Periodontal Disease

Periodontal is a word that refers to everything surrounding the teeth. As dentists, we aren’t just interested in the teeth themselves. We want to protect the gums, bone, tendons, and joints of the face as well.

It’s very easy to forget that our gums need as much regular care and attention as our teeth do. Flossing and attentive care fall by the wayside far too often. However, taking care of your gums is critical to the prevention of periodontal disease.

Causes of Gum Disease

Each day our teeth and gums acquire a bacterial film called plaque. It is present in every mouth— regardless of age, health conditions, or any other factor. That’s why it must be kept at bay through regular brushing, flossing, and dental visits.

Plaque finds its way into the hard-to-reach spaces between teeth and at the edges of the gum line. Once there, it irritates the gums as bacteria flourish on the surface of your teeth.

This causes:

  • Swollen gums.
  • Minor bleeding.
  • Regular bad breath.
  • Sensitivity to temperature.
  • Minor toothache pain.

These are all signs of gingivitis, the early form of gum disease. Gingivitis is simple to treat if it is noticed early enough. A thorough, professional cleaning by a hygienist, followed by proper daily brushing and flossing, can clear it up and restore the health of your gums.

Advanced Gum Disease

If left to its own devices, plaque will harden into tartar, which irritates the gums even more, and becomes an ideal foundation for the collection of more plaque.

This process causes inflammation of the gums to increase, which eventually results in:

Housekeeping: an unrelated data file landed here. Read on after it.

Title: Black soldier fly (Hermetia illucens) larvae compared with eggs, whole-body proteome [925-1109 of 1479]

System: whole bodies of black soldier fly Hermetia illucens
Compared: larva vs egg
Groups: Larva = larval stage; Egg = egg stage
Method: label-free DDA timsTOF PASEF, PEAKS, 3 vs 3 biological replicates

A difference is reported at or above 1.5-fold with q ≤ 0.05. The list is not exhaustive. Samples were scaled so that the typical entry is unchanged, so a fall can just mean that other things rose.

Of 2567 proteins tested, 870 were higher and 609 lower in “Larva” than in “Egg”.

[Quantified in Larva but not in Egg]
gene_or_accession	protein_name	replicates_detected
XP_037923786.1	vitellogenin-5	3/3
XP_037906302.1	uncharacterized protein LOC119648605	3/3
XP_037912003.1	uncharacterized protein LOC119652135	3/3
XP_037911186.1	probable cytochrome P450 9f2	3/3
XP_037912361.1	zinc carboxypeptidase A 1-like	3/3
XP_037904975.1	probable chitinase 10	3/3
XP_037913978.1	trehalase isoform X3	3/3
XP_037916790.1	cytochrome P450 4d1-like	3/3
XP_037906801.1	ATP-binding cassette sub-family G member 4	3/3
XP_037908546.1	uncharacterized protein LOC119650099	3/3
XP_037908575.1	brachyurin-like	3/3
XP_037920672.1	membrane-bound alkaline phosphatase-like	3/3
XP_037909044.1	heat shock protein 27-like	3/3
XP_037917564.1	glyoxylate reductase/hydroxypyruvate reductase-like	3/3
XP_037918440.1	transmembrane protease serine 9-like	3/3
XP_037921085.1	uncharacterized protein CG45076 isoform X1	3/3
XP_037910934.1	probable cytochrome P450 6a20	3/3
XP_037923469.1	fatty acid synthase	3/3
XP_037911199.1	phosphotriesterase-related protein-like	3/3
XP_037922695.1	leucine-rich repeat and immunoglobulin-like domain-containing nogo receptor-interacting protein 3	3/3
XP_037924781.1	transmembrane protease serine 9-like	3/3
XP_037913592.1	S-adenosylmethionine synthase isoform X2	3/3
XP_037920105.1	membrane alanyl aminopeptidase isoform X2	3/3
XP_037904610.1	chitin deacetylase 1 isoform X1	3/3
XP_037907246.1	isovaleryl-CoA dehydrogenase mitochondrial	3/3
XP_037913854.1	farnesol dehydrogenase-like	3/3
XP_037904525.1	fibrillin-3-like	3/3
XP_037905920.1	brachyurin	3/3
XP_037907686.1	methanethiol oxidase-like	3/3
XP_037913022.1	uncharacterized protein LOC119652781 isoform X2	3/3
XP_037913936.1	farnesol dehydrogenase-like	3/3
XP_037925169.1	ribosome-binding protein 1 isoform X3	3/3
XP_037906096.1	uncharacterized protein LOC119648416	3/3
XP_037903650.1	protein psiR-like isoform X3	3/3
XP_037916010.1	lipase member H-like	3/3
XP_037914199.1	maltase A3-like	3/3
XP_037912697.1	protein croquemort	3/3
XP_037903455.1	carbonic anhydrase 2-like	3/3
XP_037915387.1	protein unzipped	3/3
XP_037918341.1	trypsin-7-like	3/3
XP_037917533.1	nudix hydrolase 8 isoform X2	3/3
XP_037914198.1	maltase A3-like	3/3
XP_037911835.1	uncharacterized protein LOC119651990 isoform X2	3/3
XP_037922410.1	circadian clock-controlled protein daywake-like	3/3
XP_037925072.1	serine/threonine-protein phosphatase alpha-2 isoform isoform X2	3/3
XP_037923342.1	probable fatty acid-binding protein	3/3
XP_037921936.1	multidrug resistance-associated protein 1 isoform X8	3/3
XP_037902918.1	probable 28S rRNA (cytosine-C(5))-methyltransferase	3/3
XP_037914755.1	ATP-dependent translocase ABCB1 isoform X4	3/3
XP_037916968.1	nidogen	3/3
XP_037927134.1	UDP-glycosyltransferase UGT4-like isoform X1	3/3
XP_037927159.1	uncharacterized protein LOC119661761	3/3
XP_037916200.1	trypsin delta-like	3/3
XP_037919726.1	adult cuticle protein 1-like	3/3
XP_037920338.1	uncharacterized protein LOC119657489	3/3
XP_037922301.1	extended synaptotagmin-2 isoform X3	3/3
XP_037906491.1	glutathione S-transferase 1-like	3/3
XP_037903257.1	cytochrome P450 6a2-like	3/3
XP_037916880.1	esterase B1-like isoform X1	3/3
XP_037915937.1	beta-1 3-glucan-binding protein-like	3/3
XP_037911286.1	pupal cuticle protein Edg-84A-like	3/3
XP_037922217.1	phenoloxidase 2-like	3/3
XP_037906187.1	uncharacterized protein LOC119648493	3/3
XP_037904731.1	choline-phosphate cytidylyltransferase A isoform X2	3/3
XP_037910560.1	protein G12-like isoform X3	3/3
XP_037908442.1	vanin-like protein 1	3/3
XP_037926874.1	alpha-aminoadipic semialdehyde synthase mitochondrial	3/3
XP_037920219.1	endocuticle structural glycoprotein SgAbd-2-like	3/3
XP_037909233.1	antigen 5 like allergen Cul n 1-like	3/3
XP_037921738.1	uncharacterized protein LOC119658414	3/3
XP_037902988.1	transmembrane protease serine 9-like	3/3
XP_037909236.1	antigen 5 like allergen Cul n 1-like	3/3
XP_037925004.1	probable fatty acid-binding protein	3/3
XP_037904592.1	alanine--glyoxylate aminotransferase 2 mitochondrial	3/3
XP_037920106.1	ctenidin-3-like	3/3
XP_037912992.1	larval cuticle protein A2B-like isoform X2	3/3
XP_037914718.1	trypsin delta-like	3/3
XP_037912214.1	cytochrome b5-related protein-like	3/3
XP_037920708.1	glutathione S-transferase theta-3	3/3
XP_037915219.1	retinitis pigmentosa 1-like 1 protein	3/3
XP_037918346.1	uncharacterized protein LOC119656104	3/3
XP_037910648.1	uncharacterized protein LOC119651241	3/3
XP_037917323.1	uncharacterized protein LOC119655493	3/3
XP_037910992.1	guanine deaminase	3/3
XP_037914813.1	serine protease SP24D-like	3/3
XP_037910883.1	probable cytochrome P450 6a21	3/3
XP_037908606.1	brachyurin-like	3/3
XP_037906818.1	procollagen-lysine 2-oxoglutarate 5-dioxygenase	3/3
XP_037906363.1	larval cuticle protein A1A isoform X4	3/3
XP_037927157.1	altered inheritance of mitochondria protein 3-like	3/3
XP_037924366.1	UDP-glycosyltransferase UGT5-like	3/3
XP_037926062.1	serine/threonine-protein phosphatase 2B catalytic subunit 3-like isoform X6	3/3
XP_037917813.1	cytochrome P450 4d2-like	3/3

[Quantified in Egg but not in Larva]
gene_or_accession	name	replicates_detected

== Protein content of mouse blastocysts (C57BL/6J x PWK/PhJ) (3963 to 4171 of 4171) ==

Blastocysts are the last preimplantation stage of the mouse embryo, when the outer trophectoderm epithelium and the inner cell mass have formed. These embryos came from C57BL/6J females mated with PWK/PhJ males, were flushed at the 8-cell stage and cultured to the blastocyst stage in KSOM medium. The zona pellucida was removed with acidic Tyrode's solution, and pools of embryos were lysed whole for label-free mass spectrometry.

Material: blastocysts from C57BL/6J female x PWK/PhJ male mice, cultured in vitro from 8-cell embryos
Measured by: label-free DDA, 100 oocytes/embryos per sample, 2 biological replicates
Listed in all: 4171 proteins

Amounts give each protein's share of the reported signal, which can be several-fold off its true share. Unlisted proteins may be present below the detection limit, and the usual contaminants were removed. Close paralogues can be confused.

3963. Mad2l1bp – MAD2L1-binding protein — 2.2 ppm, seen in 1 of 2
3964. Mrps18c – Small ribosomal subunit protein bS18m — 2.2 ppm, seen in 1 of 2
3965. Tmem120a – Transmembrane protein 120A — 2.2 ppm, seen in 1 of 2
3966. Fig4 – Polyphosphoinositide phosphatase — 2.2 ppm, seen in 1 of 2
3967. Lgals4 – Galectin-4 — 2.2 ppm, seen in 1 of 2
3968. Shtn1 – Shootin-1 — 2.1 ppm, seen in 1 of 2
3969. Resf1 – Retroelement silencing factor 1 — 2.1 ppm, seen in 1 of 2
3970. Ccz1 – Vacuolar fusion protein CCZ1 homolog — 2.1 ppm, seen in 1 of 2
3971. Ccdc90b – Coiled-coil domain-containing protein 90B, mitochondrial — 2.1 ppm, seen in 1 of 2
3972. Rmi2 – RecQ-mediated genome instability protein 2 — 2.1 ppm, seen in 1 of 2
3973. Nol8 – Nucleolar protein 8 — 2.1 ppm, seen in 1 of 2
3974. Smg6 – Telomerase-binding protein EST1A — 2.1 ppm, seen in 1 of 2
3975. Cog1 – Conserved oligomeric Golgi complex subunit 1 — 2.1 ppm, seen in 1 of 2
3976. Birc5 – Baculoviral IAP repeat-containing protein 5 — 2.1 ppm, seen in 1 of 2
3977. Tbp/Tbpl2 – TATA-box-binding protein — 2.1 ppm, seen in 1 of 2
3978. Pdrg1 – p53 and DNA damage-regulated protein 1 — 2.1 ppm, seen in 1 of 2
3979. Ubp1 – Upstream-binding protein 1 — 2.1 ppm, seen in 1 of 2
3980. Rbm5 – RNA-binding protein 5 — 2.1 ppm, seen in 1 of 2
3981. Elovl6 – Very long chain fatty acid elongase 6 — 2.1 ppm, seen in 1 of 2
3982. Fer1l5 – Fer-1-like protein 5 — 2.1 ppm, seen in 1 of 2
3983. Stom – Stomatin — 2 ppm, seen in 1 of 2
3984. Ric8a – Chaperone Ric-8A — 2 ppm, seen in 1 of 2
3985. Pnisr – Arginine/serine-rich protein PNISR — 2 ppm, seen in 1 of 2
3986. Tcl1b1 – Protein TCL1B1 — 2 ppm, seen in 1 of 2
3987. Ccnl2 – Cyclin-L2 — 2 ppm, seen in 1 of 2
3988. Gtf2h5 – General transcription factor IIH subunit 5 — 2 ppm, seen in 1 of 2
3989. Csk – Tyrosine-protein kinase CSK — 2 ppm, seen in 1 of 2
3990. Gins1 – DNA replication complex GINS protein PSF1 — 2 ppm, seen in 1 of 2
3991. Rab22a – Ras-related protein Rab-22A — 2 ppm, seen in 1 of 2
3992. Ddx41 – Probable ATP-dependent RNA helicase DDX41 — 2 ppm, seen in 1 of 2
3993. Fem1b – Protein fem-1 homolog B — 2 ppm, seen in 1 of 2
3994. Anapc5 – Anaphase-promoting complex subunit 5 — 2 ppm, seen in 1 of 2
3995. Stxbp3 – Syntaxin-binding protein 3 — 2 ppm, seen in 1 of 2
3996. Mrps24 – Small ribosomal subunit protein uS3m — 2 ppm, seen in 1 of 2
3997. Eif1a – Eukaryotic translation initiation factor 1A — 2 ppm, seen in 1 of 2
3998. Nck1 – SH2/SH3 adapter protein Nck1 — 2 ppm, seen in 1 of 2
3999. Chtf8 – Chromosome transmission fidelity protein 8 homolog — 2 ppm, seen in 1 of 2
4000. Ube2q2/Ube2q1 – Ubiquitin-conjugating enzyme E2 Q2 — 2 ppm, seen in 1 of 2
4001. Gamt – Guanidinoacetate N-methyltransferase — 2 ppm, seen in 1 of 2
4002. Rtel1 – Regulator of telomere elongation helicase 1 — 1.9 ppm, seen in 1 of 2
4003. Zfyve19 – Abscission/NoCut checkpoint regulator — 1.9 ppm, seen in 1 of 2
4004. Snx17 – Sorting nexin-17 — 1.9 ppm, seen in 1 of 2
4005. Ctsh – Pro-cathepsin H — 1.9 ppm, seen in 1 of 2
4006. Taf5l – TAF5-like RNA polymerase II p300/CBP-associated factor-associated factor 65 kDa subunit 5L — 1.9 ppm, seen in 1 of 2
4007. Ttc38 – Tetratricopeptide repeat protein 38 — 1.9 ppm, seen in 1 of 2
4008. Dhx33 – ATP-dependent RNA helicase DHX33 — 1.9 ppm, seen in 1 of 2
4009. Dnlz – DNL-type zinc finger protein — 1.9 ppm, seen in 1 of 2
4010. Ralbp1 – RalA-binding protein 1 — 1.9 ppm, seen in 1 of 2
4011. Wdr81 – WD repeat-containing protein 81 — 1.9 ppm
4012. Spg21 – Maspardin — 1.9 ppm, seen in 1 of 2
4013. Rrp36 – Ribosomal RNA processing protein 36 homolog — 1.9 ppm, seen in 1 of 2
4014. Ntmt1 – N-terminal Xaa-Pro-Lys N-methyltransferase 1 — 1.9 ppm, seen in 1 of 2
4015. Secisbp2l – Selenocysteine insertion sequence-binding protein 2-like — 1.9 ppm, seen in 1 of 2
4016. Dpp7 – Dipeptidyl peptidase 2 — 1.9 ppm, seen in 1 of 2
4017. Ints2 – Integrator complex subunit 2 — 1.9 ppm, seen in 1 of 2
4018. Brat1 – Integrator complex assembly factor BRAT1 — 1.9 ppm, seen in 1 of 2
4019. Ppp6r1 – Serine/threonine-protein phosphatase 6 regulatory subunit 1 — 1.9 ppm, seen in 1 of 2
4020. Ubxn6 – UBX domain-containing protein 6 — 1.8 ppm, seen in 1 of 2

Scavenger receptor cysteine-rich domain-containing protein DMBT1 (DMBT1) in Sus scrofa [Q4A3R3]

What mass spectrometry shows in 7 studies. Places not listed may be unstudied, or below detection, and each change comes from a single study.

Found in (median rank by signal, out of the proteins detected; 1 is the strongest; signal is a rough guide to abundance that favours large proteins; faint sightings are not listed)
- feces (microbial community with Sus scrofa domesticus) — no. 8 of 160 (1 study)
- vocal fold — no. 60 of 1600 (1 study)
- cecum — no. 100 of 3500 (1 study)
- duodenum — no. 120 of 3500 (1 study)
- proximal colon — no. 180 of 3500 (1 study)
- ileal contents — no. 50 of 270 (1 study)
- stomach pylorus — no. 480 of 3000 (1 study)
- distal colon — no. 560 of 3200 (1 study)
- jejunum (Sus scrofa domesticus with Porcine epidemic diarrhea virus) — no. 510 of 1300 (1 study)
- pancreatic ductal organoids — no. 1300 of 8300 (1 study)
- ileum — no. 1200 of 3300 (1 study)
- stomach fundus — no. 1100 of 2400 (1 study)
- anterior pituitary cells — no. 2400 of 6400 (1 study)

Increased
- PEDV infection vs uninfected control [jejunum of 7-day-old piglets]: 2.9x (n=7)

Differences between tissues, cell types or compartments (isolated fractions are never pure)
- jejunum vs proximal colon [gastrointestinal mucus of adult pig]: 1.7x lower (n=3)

• Gum recession.
  • Gum swelling and bleeding.
  • Increased pain and temperature sensitivity.
  • Tooth loosening.
  • Potential tooth loss.


This stage of gum disease is called Periodontitis.

Periodontitis cannot be treated at home. It is much more serious and harder to heal than gingivitis. This damage to the gums affects the bone and the adjacent teeth, making the risk of complete tooth loss very real.

Treatment

While gingivitis on its own is relatively minor, it will become periodontitis if it isn’t caught and reversed early. Even if the symptoms seem harmless, it must be treated.

The key to any treatment of gum disease is the removal of both plaque and tartar. Tartar cannot be removed at home and requires professional intervention. This removal occurs by means of a deep cleaning.

Once the source of the inflammation is gone, your gums will have a chance to rest and recover.

Prevention

The number one most effective recourse against periodontal disease is prevention. Visit our office regularly for cleanings and checkups to make sure that your gums stay healthy. We can also help you develop an effective brushing and flossing routine that can keep plaque and tartar at bay.

We Can Help You Today

We want to help you defeat gum disease and protect your teeth. Call us today for any questions or to schedule an examination.